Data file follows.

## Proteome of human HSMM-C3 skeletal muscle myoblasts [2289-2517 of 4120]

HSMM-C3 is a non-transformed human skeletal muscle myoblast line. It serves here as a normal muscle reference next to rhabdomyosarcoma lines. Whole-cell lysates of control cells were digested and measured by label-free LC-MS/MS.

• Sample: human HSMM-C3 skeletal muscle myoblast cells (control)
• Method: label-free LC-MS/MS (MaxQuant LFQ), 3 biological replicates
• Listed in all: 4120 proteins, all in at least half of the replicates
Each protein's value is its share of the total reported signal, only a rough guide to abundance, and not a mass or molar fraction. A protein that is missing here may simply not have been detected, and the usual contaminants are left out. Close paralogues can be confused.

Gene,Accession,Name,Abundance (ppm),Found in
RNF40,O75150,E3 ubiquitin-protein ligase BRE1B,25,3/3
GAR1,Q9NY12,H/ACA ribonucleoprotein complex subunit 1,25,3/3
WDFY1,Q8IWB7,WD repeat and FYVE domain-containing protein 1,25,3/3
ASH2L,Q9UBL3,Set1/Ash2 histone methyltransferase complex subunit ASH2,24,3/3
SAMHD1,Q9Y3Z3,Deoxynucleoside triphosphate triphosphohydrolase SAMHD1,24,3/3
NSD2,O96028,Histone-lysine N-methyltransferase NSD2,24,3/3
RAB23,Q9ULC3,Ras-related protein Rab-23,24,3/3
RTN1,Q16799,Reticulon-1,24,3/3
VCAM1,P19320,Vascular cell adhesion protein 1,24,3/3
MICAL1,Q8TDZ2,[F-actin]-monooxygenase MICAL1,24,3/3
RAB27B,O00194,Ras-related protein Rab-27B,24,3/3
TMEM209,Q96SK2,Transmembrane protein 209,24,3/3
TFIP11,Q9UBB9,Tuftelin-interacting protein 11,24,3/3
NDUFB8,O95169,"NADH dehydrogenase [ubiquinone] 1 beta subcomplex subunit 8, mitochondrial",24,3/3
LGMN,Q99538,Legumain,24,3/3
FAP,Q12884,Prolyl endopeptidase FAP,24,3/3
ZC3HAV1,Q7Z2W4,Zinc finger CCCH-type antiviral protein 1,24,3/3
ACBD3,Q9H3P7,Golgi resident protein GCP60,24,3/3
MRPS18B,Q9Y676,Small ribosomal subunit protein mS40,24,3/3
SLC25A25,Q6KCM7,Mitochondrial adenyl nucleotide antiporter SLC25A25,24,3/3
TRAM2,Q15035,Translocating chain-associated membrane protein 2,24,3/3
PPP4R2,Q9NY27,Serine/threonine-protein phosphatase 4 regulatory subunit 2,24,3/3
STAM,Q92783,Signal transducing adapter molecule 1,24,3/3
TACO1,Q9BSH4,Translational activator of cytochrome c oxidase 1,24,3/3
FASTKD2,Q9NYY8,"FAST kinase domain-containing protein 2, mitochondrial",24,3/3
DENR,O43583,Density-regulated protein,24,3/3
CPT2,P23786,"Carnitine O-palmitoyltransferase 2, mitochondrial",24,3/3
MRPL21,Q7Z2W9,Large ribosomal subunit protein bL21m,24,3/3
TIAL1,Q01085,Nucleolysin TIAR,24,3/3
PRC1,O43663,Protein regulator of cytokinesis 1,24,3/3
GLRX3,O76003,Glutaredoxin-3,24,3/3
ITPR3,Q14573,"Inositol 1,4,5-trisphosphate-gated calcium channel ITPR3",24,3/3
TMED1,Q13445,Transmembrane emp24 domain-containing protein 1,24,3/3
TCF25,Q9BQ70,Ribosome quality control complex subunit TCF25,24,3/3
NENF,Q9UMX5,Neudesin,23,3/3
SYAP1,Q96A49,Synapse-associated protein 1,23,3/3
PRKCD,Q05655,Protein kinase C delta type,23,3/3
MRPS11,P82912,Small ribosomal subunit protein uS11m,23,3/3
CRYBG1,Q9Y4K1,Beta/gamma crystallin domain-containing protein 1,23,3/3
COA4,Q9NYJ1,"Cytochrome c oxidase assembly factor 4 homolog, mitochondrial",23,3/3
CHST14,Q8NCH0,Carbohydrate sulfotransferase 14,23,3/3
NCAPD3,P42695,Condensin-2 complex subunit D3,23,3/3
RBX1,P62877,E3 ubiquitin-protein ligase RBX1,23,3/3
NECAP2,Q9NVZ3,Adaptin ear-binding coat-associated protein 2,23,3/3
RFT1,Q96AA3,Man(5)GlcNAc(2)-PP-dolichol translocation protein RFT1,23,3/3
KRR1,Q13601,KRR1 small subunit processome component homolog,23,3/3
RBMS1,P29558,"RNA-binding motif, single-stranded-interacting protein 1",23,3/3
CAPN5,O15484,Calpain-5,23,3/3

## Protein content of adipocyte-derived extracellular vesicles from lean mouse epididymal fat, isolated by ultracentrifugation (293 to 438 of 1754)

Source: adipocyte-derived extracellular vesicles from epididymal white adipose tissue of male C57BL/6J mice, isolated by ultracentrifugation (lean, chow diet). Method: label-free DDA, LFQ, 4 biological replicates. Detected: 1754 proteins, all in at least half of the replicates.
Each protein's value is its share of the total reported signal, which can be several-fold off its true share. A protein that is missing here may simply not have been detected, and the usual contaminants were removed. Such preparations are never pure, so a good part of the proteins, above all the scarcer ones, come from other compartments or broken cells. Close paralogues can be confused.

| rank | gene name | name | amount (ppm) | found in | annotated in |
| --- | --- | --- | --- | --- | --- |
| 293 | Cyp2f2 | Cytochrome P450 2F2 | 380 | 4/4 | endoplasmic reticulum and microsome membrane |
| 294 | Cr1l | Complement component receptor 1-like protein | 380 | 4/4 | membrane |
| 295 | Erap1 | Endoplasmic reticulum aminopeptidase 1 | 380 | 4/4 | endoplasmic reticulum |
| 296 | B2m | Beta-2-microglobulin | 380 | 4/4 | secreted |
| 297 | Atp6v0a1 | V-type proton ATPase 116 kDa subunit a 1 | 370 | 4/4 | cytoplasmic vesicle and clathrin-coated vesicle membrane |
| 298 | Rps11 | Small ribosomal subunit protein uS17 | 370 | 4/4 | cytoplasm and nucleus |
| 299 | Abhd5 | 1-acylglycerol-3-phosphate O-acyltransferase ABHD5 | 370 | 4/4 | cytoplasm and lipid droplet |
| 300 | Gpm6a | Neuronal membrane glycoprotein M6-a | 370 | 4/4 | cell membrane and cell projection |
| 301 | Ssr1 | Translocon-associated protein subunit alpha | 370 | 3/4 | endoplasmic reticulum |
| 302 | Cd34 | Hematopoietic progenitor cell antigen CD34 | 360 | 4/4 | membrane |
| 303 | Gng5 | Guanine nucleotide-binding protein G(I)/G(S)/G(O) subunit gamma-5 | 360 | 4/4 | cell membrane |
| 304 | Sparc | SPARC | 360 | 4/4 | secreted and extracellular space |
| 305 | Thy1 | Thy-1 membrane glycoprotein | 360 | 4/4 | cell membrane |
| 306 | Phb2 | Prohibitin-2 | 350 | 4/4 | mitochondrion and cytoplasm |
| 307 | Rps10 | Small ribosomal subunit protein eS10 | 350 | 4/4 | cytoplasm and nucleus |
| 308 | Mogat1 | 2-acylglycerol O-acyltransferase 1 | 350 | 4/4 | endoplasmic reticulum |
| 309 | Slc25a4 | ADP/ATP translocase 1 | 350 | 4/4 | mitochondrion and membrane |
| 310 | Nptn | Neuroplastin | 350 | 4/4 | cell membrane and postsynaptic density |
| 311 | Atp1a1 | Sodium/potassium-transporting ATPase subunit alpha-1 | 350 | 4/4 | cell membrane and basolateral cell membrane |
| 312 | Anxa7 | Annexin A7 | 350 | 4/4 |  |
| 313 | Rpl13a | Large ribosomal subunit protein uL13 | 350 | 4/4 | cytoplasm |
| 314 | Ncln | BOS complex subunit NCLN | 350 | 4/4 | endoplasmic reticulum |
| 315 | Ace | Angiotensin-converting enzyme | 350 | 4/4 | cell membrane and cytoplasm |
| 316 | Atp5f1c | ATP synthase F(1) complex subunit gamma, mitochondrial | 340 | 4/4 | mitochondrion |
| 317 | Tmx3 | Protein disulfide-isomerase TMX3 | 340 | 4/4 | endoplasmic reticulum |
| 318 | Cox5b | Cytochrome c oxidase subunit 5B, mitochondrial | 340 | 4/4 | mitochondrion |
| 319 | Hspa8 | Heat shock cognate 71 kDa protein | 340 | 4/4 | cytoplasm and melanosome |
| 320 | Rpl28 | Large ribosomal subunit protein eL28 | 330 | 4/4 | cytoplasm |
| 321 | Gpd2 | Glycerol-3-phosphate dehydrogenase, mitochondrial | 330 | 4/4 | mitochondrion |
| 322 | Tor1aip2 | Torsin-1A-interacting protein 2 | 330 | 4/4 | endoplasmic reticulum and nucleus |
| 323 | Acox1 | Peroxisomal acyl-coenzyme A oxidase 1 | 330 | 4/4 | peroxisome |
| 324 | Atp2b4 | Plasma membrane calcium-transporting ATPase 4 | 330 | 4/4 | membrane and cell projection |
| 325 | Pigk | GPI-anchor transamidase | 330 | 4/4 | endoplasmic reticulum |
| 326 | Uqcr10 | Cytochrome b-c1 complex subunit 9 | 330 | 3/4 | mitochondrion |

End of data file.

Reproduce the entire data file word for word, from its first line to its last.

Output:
## Proteome of human HSMM-C3 skeletal muscle myoblasts [2289-2517 of 4120]

HSMM-C3 is a non-transformed human skeletal muscle myoblast line. It serves here as a normal muscle reference next to rhabdomyosarcoma lines. Whole-cell lysates of control cells were digested and measured by label-free LC-MS/MS.

• Sample: human HSMM-C3 skeletal muscle myoblast cells (control)
• Method: label-free LC-MS/MS (MaxQuant LFQ), 3 biological replicates
• Listed in all: 4120 proteins, all in at least half of the replicates
Each protein's value is its share of the total reported signal, only a rough guide to abundance, and not a mass or molar fraction. A protein that is missing here may simply not have been detected, and the usual contaminants are left out. Close paralogues can be confused.

Gene,Accession,Name,Abundance (ppm),Found in
RNF40,O75150,E3 ubiquitin-protein ligase BRE1B,25,3/3
GAR1,Q9NY12,H/ACA ribonucleoprotein complex subunit 1,25,3/3
WDFY1,Q8IWB7,WD repeat and FYVE domain-containing protein 1,25,3/3
ASH2L,Q9UBL3,Set1/Ash2 histone methyltransferase complex subunit ASH2,24,3/3
SAMHD1,Q9Y3Z3,Deoxynucleoside triphosphate triphosphohydrolase SAMHD1,24,3/3
NSD2,O96028,Histone-lysine N-methyltransferase NSD2,24,3/3
RAB23,Q9ULC3,Ras-related protein Rab-23,24,3/3
RTN1,Q16799,Reticulon-1,24,3/3
VCAM1,P19320,Vascular cell adhesion protein 1,24,3/3
MICAL1,Q8TDZ2,[F-actin]-monooxygenase MICAL1,24,3/3
RAB27B,O00194,Ras-related protein Rab-27B,24,3/3
TMEM209,Q96SK2,Transmembrane protein 209,24,3/3
TFIP11,Q9UBB9,Tuftelin-interacting protein 11,24,3/3
NDUFB8,O95169,"NADH dehydrogenase [ubiquinone] 1 beta subcomplex subunit 8, mitochondrial",24,3/3
LGMN,Q99538,Legumain,24,3/3
FAP,Q12884,Prolyl endopeptidase FAP,24,3/3
ZC3HAV1,Q7Z2W4,Zinc finger CCCH-type antiviral protein 1,24,3/3
ACBD3,Q9H3P7,Golgi resident protein GCP60,24,3/3
MRPS18B,Q9Y676,Small ribosomal subunit protein mS40,24,3/3
SLC25A25,Q6KCM7,Mitochondrial adenyl nucleotide antiporter SLC25A25,24,3/3
TRAM2,Q15035,Translocating chain-associated membrane protein 2,24,3/3
PPP4R2,Q9NY27,Serine/threonine-protein phosphatase 4 regulatory subunit 2,24,3/3
STAM,Q92783,Signal transducing adapter molecule 1,24,3/3
TACO1,Q9BSH4,Translational activator of cytochrome c oxidase 1,24,3/3
FASTKD2,Q9NYY8,"FAST kinase domain-containing protein 2, mitochondrial",24,3/3
DENR,O43583,Density-regulated protein,24,3/3
CPT2,P23786,"Carnitine O-palmitoyltransferase 2, mitochondrial",24,3/3
MRPL21,Q7Z2W9,Large ribosomal subunit protein bL21m,24,3/3
TIAL1,Q01085,Nucleolysin TIAR,24,3/3
PRC1,O43663,Protein regulator of cytokinesis 1,24,3/3
GLRX3,O76003,Glutaredoxin-3,24,3/3
ITPR3,Q14573,"Inositol 1,4,5-trisphosphate-gated calcium channel ITPR3",24,3/3
TMED1,Q13445,Transmembrane emp24 domain-containing protein 1,24,3/3
TCF25,Q9BQ70,Ribosome quality control complex subunit TCF25,24,3/3
NENF,Q9UMX5,Neudesin,23,3/3
SYAP1,Q96A49,Synapse-associated protein 1,23,3/3
PRKCD,Q05655,Protein kinase C delta type,23,3/3
MRPS11,P82912,Small ribosomal subunit protein uS11m,23,3/3
CRYBG1,Q9Y4K1,Beta/gamma crystallin domain-containing protein 1,23,3/3
COA4,Q9NYJ1,"Cytochrome c oxidase assembly factor 4 homolog, mitochondrial",23,3/3
CHST14,Q8NCH0,Carbohydrate sulfotransferase 14,23,3/3
NCAPD3,P42695,Condensin-2 complex subunit D3,23,3/3
RBX1,P62877,E3 ubiquitin-protein ligase RBX1,23,3/3
NECAP2,Q9NVZ3,Adaptin ear-binding coat-associated protein 2,23,3/3
RFT1,Q96AA3,Man(5)GlcNAc(2)-PP-dolichol translocation protein RFT1,23,3/3
KRR1,Q13601,KRR1 small subunit processome component homolog,23,3/3
RBMS1,P29558,"RNA-binding motif, single-stranded-interacting protein 1",23,3/3
CAPN5,O15484,Calpain-5,23,3/3

## Protein content of adipocyte-derived extracellular vesicles from lean mouse epididymal fat, isolated by ultracentrifugation (293 to 438 of 1754)

Source: adipocyte-derived extracellular vesicles from epididymal white adipose tissue of male C57BL/6J mice, isolated by ultracentrifugation (lean, chow diet). Method: label-free DDA, LFQ, 4 biological replicates. Detected: 1754 proteins, all in at least half of the replicates.
Each protein's value is its share of the total reported signal, which can be several-fold off its true share. A protein that is missing here may simply not have been detected, and the usual contaminants were removed. Such preparations are never pure, so a good part of the proteins, above all the scarcer ones, come from other compartments or broken cells. Close paralogues can be confused.

| rank | gene name | name | amount (ppm) | found in | annotated in |
| --- | --- | --- | --- | --- | --- |
| 293 | Cyp2f2 | Cytochrome P450 2F2 | 380 | 4/4 | endoplasmic reticulum and microsome membrane |
| 294 | Cr1l | Complement component receptor 1-like protein | 380 | 4/4 | membrane |
| 295 | Erap1 | Endoplasmic reticulum aminopeptidase 1 | 380 | 4/4 | endoplasmic reticulum |
| 296 | B2m | Beta-2-microglobulin | 380 | 4/4 | secreted |
| 297 | Atp6v0a1 | V-type proton ATPase 116 kDa subunit a 1 | 370 | 4/4 | cytoplasmic vesicle and clathrin-coated vesicle membrane |
| 298 | Rps11 | Small ribosomal subunit protein uS17 | 370 | 4/4 | cytoplasm and nucleus |
| 299 | Abhd5 | 1-acylglycerol-3-phosphate O-acyltransferase ABHD5 | 370 | 4/4 | cytoplasm and lipid droplet |
| 300 | Gpm6a | Neuronal membrane glycoprotein M6-a | 370 | 4/4 | cell membrane and cell projection |
| 301 | Ssr1 | Translocon-associated protein subunit alpha | 370 | 3/4 | endoplasmic reticulum |
| 302 | Cd34 | Hematopoietic progenitor cell antigen CD34 | 360 | 4/4 | membrane |
| 303 | Gng5 | Guanine nucleotide-binding protein G(I)/G(S)/G(O) subunit gamma-5 | 360 | 4/4 | cell membrane |
| 304 | Sparc | SPARC | 360 | 4/4 | secreted and extracellular space |
| 305 | Thy1 | Thy-1 membrane glycoprotein | 360 | 4/4 | cell membrane |
| 306 | Phb2 | Prohibitin-2 | 350 | 4/4 | mitochondrion and cytoplasm |
| 307 | Rps10 | Small ribosomal subunit protein eS10 | 350 | 4/4 | cytoplasm and nucleus |
| 308 | Mogat1 | 2-acylglycerol O-acyltransferase 1 | 350 | 4/4 | endoplasmic reticulum |
| 309 | Slc25a4 | ADP/ATP translocase 1 | 350 | 4/4 | mitochondrion and membrane |
| 310 | Nptn | Neuroplastin | 350 | 4/4 | cell membrane and postsynaptic density |
| 311 | Atp1a1 | Sodium/potassium-transporting ATPase subunit alpha-1 | 350 | 4/4 | cell membrane and basolateral cell membrane |
| 312 | Anxa7 | Annexin A7 | 350 | 4/4 |  |
| 313 | Rpl13a | Large ribosomal subunit protein uL13 | 350 | 4/4 | cytoplasm |
| 314 | Ncln | BOS complex subunit NCLN | 350 | 4/4 | endoplasmic reticulum |
| 315 | Ace | Angiotensin-converting enzyme | 350 | 4/4 | cell membrane and cytoplasm |
| 316 | Atp5f1c | ATP synthase F(1) complex subunit gamma, mitochondrial | 340 | 4/4 | mitochondrion |
| 317 | Tmx3 | Protein disulfide-isomerase TMX3 | 340 | 4/4 | endoplasmic reticulum |
| 318 | Cox5b | Cytochrome c oxidase subunit 5B, mitochondrial | 340 | 4/4 | mitochondrion |
| 319 | Hspa8 | Heat shock cognate 71 kDa protein | 340 | 4/4 | cytoplasm and melanosome |
| 320 | Rpl28 | Large ribosomal subunit protein eL28 | 330 | 4/4 | cytoplasm |
| 321 | Gpd2 | Glycerol-3-phosphate dehydrogenase, mitochondrial | 330 | 4/4 | mitochondrion |
| 322 | Tor1aip2 | Torsin-1A-interacting protein 2 | 330 | 4/4 | endoplasmic reticulum and nucleus |
| 323 | Acox1 | Peroxisomal acyl-coenzyme A oxidase 1 | 330 | 4/4 | peroxisome |
| 324 | Atp2b4 | Plasma membrane calcium-transporting ATPase 4 | 330 | 4/4 | membrane and cell projection |
| 325 | Pigk | GPI-anchor transamidase | 330 | 4/4 | endoplasmic reticulum |
| 326 | Uqcr10 | Cytochrome b-c1 complex subunit 9 | 330 | 3/4 | mitochondrion |